The problem with Andre is that he disagrees with inherent Buddhist teachings and can not acknowledge that sexual desire goes against the Buddhist philosophy of enlightenment. Now, I have sex too but I admit that sexual desire is a hindrance to enlightenment and thus I know that IF I want to reach enlightenment then that too must be abandoned. That is the difference between him and I. The first step to improvement is to recognize that a problem exists.  If you can't recognize a problem you can't fix the problem.


your point totally misses all the married Buddhists......are they supposed to just stop having sex???....again..I disagree that you can't have sex if you are a Bhuddist...you can..but.....you should not be partaking in sex just for pleasure's sake....you should not be going to prostitutes....or banging every chick you get your hands on....or constantly masturbating....you should try to de-sexualize your life as much as possible..no porn....etc....but I believe Bhuddists can have a healthy sex life...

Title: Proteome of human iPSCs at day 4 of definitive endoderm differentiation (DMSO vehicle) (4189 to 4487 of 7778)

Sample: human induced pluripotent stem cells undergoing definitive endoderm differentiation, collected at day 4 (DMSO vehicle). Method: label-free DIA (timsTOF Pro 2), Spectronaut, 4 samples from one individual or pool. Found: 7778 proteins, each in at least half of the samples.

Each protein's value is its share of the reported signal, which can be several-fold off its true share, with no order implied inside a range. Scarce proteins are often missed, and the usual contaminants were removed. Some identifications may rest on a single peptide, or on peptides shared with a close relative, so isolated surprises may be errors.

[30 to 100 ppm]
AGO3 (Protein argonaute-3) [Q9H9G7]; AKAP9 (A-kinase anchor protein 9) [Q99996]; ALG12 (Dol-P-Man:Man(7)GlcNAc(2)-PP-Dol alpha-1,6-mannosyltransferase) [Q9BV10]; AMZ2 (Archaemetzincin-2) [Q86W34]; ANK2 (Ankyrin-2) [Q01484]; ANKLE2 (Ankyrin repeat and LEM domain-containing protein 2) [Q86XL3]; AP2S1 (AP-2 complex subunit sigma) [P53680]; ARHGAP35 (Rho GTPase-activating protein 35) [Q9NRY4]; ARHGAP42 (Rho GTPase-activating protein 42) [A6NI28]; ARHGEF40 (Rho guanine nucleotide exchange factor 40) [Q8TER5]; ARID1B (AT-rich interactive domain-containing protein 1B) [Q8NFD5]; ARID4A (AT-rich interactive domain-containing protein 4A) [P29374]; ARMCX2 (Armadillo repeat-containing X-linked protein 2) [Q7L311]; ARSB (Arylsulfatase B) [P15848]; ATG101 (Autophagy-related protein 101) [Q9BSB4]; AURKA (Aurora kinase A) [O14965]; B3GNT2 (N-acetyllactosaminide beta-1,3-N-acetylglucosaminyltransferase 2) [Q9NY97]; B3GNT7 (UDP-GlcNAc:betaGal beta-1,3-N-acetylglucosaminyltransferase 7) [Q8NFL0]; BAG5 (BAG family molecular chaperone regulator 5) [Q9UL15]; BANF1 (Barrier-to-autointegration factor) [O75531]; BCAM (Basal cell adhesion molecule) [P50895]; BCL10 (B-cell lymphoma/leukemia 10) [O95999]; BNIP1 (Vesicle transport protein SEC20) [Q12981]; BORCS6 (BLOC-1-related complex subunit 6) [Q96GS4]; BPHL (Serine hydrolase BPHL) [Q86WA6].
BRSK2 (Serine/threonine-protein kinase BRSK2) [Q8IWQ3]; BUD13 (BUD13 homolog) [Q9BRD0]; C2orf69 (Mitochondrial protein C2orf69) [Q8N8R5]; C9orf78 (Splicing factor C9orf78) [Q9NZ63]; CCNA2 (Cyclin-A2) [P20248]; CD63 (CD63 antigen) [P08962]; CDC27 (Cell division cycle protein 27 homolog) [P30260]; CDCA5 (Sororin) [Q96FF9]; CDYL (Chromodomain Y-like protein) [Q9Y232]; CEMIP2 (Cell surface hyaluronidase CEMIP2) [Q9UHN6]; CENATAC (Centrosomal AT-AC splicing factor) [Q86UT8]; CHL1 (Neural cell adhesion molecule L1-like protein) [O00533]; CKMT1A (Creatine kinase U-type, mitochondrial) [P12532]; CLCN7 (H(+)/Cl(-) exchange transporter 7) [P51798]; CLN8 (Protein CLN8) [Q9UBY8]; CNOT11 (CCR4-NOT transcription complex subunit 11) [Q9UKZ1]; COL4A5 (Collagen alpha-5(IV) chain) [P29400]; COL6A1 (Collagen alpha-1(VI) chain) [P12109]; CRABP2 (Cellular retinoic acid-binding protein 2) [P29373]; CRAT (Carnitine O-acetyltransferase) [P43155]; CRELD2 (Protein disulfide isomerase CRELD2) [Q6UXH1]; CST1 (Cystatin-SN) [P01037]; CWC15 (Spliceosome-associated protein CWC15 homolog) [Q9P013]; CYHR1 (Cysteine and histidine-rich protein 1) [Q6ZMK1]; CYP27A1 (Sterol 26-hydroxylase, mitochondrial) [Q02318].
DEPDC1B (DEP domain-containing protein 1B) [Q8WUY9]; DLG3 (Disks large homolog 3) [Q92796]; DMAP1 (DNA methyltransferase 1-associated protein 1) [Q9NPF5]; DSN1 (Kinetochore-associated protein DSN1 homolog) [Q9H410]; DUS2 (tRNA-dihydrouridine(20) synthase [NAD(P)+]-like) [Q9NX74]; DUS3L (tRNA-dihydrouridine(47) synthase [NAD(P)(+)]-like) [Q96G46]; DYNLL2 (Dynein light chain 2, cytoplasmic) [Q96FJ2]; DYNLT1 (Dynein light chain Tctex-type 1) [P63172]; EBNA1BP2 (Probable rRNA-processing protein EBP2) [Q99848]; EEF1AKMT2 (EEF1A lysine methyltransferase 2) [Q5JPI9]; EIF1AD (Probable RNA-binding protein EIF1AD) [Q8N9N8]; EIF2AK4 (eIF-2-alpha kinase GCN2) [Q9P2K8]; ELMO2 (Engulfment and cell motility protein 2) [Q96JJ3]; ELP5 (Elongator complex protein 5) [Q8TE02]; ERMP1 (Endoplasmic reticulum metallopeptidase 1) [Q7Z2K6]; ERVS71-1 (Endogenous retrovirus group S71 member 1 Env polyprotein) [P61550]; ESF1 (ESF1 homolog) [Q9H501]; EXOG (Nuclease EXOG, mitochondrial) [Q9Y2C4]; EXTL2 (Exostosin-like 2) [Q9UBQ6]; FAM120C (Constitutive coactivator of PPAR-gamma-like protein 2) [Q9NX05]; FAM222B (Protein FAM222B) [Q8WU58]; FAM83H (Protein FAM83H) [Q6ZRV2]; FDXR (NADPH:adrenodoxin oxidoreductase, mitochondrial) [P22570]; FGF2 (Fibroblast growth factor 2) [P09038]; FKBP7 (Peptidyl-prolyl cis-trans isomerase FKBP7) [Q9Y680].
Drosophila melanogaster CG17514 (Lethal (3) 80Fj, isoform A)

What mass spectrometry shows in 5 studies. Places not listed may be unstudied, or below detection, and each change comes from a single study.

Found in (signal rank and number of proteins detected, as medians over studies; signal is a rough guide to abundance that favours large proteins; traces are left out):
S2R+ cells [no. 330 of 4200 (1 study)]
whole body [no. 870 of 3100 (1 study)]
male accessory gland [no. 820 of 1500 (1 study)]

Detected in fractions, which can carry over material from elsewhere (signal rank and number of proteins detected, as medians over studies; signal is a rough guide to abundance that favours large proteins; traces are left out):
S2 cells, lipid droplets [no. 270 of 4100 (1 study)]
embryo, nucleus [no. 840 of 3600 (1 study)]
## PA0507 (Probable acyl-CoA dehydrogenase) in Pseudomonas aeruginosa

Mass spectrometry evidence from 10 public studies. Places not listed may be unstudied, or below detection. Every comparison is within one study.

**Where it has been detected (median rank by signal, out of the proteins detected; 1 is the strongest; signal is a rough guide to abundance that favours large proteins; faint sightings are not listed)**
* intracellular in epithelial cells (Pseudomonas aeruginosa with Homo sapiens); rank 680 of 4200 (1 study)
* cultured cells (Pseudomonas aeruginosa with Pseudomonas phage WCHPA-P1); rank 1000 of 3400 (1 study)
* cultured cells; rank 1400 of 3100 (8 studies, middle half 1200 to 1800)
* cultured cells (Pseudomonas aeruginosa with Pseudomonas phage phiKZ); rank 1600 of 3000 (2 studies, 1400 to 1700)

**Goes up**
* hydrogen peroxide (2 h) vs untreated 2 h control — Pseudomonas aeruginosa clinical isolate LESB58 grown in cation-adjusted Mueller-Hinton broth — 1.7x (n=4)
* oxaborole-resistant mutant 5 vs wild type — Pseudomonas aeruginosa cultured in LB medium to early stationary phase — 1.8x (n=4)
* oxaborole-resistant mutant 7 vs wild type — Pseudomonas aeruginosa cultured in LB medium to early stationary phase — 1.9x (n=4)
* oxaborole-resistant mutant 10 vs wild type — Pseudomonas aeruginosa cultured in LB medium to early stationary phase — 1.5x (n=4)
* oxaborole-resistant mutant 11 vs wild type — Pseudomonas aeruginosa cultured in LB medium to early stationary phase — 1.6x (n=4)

and you described your girlfriend the same way I did with the persons I have sex with.....I am not attached to them to the point where if they left I would fall apart.....I would move on......you are I are so much alike ..yet you choose to bullshit around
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garebear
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« Reply #107 on: July 15, 2012, 06:34:06 AM »




Dhammapada

Is that a painting or a photograph?

I can't tell because it's just too realistic.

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« Reply #108 on: July 15, 2012, 07:52:02 AM »

no..because I do not believe that being celibate for the lay Buddhist is necessary...maybe for Monks because they are supposed to embody the IDEAL of Bhuddism but the average person DOES NOT have to forego sex......just as a priest must forego sex but the average christian does not.....

lay Buddhists never achieve enlightenment either. Are you aware of that?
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« Reply #109 on: July 15, 2012, 11:20:35 AM »

lay Buddhists never achieve enlightenment either. Are you aware of that?

What happens when a Buddhist achieves enlightenment? 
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syntaxmachine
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« Reply #110 on: July 15, 2012, 12:26:16 PM »